Advantages of Katharometer Linearity is good Applicable to most compounds Non destructive Simple & inexpensive Disadvantages Low sensitivity Affected by fluctuations in temperature and flow rate Biological samples cannot be analyzed

Flame Ionization Detector:

Flame Ionization Detector Destructive detector The effluent from the column is mixed with H & air, and ignited. Organic compounds burning in the flame produce ions and electrons , which can conduct electricity through the flame. A large electrical potential is applied at the burner tip The ions collected on collector or electrode and were recorded on recorder due to electric current.

Slide 46:

FIDs are mass sensitive rather than conc. sensitive ADVANTAGES: µg quantities of the solute can be detected Stable Responds to most of the organic compounds Linearity is excellent DA: destroy the sample

FID:

FID

Argon ionization detector:

Argon ionization detector Depends on the excitation of argon atoms to a metastable state, by using radioactive energy. Argon → irradiation Argon + e - → collision Metastable Argon → collision of sub. → Ionization → ↑ Current ADVANTAGES 1.Responds to organic compounds 2.High sensitivity DISADVANTAGES 1.Response is not absolute 2.Linearity is poor 3. Sensitivity is affected by water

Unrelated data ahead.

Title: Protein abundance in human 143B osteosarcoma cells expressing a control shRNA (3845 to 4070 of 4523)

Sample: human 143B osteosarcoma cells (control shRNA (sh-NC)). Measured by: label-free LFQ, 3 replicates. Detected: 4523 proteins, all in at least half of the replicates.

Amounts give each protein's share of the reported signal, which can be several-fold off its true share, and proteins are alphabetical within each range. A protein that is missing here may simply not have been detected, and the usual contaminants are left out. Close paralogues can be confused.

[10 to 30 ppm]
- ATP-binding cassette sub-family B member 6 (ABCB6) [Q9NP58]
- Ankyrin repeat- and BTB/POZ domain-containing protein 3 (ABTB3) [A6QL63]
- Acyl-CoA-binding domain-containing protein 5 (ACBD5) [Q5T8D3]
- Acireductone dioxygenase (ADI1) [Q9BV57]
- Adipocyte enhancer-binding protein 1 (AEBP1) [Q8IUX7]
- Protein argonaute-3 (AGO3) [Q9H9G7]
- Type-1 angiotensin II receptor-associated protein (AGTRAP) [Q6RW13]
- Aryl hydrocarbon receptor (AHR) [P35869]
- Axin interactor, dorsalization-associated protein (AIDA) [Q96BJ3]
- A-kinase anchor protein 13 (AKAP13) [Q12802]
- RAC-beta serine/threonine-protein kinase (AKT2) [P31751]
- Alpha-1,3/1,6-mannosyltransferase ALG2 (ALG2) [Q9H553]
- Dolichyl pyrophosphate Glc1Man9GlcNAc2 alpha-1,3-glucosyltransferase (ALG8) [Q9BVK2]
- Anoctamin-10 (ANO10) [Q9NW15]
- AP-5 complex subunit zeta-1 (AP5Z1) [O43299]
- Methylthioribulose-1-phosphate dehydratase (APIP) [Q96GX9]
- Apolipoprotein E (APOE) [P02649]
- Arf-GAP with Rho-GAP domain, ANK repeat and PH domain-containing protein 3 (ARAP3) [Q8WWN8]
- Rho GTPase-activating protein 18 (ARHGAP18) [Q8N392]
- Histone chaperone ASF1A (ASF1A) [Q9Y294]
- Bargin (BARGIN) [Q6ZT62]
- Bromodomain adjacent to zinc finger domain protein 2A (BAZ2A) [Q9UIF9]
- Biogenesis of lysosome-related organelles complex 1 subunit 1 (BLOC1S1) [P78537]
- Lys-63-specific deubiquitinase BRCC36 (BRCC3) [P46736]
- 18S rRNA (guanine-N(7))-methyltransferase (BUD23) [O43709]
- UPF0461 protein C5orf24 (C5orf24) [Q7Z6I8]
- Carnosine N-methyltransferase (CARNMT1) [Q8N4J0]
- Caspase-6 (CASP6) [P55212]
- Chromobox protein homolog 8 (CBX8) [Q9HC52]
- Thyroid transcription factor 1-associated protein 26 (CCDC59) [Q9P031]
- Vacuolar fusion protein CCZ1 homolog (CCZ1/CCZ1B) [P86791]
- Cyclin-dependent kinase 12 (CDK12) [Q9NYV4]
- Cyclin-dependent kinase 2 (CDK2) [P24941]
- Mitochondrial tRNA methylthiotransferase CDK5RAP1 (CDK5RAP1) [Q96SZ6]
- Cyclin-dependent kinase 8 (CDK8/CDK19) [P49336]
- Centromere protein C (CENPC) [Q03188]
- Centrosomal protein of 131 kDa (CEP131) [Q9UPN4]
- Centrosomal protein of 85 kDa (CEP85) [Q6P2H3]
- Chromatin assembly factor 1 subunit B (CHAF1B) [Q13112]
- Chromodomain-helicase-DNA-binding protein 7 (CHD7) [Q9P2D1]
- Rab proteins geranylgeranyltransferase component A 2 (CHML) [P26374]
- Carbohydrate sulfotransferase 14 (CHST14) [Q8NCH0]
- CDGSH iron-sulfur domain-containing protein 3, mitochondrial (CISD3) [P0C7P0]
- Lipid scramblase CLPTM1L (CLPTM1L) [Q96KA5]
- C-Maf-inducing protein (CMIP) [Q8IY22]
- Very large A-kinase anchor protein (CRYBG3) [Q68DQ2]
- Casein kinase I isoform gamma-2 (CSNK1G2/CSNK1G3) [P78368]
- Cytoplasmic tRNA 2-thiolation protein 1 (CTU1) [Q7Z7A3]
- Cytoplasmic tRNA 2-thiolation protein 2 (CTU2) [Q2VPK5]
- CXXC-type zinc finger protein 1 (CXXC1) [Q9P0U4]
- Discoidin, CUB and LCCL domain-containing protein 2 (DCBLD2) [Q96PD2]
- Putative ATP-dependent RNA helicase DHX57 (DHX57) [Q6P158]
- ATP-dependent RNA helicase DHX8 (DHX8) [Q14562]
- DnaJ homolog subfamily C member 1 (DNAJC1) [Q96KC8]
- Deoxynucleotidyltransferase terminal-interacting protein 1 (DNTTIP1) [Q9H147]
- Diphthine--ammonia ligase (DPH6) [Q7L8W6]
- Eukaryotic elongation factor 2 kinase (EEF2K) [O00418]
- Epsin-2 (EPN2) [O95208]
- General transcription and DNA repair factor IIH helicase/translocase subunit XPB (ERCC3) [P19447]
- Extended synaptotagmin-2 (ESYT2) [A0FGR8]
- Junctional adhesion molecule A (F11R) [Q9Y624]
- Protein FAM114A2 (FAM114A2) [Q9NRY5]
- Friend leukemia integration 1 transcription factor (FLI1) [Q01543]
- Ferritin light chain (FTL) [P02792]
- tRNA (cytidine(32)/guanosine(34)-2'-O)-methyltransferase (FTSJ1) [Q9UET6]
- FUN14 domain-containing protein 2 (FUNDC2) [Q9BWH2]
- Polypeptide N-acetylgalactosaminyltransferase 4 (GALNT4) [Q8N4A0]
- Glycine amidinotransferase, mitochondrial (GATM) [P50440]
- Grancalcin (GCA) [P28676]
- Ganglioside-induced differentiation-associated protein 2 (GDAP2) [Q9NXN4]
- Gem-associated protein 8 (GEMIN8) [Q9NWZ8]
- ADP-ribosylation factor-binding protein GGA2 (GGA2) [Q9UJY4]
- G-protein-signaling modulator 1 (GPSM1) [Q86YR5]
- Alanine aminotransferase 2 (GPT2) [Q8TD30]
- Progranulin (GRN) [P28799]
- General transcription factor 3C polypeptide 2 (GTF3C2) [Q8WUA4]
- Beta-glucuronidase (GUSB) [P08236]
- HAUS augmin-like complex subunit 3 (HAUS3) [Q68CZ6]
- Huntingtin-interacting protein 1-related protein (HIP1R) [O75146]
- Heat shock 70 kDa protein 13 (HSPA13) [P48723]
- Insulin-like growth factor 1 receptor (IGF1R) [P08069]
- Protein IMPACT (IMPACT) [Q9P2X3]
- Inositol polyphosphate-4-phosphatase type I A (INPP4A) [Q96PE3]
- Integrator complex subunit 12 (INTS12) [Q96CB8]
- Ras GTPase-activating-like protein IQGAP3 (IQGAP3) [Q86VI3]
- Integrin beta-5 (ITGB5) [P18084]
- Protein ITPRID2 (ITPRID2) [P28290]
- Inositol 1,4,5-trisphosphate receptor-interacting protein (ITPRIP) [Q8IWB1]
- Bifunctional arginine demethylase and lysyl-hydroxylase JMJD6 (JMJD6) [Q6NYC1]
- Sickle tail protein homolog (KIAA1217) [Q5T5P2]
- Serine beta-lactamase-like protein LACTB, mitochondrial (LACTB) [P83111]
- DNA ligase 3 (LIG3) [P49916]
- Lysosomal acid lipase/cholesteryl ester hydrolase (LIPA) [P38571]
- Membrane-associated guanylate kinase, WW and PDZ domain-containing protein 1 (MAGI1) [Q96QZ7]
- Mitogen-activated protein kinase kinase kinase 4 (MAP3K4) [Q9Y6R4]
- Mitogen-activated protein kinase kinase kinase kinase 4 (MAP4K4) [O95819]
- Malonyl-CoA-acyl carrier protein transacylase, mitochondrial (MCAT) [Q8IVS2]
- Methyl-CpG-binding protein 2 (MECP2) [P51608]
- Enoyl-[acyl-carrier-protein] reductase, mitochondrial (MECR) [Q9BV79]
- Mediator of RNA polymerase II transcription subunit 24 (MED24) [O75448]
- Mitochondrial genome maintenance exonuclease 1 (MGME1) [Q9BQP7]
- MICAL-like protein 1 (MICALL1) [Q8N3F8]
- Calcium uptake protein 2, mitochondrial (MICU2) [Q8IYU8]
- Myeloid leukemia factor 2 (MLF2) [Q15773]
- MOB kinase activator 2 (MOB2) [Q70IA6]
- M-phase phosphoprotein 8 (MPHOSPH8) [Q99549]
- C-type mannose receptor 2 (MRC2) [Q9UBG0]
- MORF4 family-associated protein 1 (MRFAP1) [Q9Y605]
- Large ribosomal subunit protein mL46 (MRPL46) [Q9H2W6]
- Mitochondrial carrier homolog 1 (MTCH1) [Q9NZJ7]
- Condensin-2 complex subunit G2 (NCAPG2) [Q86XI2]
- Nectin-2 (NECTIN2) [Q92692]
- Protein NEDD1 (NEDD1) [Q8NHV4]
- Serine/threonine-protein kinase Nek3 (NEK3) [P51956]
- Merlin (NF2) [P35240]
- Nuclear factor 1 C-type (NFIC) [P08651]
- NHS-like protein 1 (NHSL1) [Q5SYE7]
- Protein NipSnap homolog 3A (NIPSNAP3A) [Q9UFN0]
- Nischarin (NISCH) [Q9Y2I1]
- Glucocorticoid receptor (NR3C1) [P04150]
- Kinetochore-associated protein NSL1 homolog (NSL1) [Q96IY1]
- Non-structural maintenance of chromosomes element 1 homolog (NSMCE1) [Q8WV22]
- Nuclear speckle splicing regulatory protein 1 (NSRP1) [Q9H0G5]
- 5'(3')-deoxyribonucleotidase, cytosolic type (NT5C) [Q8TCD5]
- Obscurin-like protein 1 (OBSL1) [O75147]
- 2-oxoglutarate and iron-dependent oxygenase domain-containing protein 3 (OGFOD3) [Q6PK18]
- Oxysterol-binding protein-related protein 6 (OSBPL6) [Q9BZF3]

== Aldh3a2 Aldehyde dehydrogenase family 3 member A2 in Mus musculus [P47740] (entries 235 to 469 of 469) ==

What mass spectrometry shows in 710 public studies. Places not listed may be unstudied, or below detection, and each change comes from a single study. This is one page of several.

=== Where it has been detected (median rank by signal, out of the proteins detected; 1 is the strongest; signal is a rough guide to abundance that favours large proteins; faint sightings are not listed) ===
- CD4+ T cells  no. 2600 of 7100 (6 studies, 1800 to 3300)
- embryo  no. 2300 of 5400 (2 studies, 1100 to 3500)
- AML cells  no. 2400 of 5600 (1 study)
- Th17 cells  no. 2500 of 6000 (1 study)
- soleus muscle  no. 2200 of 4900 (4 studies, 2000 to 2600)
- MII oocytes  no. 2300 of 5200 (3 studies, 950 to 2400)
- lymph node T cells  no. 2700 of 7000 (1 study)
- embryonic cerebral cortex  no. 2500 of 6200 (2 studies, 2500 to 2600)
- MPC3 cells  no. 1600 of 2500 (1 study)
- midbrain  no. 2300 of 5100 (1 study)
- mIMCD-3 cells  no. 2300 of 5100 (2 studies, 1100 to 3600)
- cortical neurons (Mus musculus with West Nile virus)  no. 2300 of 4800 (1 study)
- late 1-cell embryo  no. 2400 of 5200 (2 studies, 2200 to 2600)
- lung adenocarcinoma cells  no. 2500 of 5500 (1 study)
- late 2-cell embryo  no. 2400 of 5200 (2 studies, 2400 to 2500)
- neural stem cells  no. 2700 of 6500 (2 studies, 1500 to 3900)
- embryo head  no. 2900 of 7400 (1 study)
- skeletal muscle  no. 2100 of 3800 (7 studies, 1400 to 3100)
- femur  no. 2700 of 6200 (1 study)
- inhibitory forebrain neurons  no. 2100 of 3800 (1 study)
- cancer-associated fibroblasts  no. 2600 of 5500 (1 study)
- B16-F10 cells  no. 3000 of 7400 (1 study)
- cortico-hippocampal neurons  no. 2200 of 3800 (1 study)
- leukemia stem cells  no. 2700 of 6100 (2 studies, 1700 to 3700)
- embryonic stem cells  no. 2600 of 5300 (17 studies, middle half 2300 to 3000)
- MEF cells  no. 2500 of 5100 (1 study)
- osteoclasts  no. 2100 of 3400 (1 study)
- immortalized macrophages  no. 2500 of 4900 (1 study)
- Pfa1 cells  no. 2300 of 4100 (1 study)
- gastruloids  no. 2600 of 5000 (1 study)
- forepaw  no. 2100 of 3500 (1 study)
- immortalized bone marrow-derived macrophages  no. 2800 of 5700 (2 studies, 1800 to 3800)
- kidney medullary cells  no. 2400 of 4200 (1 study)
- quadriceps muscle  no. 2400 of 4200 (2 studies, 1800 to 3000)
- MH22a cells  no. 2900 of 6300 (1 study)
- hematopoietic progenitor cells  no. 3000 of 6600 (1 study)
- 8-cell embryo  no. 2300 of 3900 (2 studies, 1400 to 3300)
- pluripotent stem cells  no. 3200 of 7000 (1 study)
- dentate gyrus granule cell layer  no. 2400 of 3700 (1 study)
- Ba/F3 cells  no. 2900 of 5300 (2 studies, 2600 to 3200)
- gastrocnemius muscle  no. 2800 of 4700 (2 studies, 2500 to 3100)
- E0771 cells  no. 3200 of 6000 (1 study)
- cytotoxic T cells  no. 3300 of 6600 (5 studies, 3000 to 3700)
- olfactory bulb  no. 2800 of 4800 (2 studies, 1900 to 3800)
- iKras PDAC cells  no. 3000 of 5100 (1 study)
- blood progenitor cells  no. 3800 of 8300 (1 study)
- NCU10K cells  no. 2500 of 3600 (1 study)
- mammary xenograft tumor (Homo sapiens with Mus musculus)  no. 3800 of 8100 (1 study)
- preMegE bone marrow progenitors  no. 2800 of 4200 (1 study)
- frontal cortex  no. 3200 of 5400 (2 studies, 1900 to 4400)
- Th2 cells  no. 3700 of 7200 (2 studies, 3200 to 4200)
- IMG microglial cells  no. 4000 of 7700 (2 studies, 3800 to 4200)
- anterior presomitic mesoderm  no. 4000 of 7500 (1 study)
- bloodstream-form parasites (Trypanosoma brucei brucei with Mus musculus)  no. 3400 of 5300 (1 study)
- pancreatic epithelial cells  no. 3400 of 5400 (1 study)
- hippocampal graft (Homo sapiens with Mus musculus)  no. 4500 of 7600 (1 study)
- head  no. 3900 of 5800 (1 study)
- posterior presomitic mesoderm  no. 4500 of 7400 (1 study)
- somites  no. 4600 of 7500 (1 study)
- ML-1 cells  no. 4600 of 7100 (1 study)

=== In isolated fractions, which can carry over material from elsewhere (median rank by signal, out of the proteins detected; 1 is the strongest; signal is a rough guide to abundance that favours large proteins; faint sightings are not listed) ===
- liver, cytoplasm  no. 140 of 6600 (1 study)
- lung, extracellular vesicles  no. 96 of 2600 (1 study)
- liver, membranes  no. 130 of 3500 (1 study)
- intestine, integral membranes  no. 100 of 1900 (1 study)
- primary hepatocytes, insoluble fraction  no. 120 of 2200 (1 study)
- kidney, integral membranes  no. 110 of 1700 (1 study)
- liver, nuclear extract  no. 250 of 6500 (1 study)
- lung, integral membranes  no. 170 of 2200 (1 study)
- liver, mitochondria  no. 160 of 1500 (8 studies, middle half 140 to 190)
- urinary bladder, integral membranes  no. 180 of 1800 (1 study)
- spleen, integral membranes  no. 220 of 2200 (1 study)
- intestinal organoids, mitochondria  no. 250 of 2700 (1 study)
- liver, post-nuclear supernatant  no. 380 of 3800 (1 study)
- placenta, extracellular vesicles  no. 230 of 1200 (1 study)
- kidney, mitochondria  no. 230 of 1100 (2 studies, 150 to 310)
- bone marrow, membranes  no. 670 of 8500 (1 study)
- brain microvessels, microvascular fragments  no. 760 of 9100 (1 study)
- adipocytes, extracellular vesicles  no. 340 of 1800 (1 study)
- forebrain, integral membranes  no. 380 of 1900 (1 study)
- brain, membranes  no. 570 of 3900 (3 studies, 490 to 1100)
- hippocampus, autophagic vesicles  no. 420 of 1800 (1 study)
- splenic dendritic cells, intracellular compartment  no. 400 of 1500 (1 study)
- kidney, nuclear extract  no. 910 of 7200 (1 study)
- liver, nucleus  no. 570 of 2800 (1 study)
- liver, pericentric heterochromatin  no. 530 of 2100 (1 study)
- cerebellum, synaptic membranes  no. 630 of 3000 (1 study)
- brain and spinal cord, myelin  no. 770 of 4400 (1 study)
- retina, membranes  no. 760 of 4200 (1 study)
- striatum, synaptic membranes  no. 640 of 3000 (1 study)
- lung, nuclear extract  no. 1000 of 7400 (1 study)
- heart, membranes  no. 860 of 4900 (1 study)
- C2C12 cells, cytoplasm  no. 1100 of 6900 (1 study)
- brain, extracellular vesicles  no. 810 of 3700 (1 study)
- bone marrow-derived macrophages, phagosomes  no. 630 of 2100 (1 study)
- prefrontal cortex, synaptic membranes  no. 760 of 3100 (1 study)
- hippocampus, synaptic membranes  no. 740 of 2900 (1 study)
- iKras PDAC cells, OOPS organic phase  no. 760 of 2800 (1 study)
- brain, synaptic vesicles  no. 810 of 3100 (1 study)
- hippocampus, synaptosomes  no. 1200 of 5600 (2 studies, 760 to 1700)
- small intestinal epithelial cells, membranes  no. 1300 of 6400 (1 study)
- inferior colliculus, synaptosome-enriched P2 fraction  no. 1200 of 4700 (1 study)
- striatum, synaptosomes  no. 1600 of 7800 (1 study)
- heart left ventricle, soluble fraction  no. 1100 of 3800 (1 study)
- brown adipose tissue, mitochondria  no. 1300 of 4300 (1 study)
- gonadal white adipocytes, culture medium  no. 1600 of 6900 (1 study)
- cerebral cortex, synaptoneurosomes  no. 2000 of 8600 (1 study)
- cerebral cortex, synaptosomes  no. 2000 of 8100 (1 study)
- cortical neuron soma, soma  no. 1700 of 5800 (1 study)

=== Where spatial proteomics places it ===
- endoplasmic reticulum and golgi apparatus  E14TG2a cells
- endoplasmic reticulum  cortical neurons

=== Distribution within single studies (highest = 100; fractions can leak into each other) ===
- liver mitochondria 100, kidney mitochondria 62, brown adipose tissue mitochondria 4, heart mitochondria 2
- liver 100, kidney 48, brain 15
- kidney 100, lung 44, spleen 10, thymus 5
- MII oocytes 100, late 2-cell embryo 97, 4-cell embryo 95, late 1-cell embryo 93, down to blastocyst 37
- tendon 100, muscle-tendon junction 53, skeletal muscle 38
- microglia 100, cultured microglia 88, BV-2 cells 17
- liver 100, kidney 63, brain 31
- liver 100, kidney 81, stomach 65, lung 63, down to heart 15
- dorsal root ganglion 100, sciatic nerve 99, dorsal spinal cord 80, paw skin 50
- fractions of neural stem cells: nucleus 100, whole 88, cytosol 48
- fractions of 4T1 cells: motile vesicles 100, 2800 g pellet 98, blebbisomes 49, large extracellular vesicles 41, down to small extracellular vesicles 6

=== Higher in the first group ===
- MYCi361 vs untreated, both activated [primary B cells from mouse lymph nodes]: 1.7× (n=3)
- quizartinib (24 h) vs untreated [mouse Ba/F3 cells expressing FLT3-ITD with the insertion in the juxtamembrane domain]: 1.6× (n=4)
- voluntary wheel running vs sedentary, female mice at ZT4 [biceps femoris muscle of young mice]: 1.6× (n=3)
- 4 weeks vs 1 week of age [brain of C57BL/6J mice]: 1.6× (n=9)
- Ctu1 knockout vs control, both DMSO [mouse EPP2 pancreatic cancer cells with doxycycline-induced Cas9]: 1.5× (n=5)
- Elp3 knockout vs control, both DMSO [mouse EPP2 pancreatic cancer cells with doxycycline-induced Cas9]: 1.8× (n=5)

Slide 50:

ELECTRON CAPTURE DETECTOR The detector consists of a cavity that contains two electrodes and a radiation source that emits  - radiation (e.g. 63 Ni, 3 H) The collision between electrons and the carrier gas (methane plus an inert gas) produces a plasma containing electrons and positive ions.

Slide 51:

If a compound is present that contains electronegative atoms, those electrons are captured and negative ions are formed, and rate of electron collection decreases The detector selective for compounds with atoms of high electron affinity. This detector is frequently used in the analysis of chlorinated compounds e.g. – pesticides, polychlorinated biphenyls

Slide 55:

ADVANTAGE Highly sensitive DISADVANTAGE Used only for compounds with electron affinity

RECORDERS & INTEGRATORS:

RECORDERS & INTEGRATORS Record the baseline and all the peaks obtained INTEGRATORS Record the individual peaks with Rt, height….

Derivatisation of sample:

Derivatisation of sample Treat sample to improve the process of separation by column or detection by detector. They are 2 types Precolumn derivatisation Components are converted to volatile & thermo stable derivative. Conditions - Pre column derivatisation Component ↓ volatile Compounds are thermo labile ↓ tailing & improve separation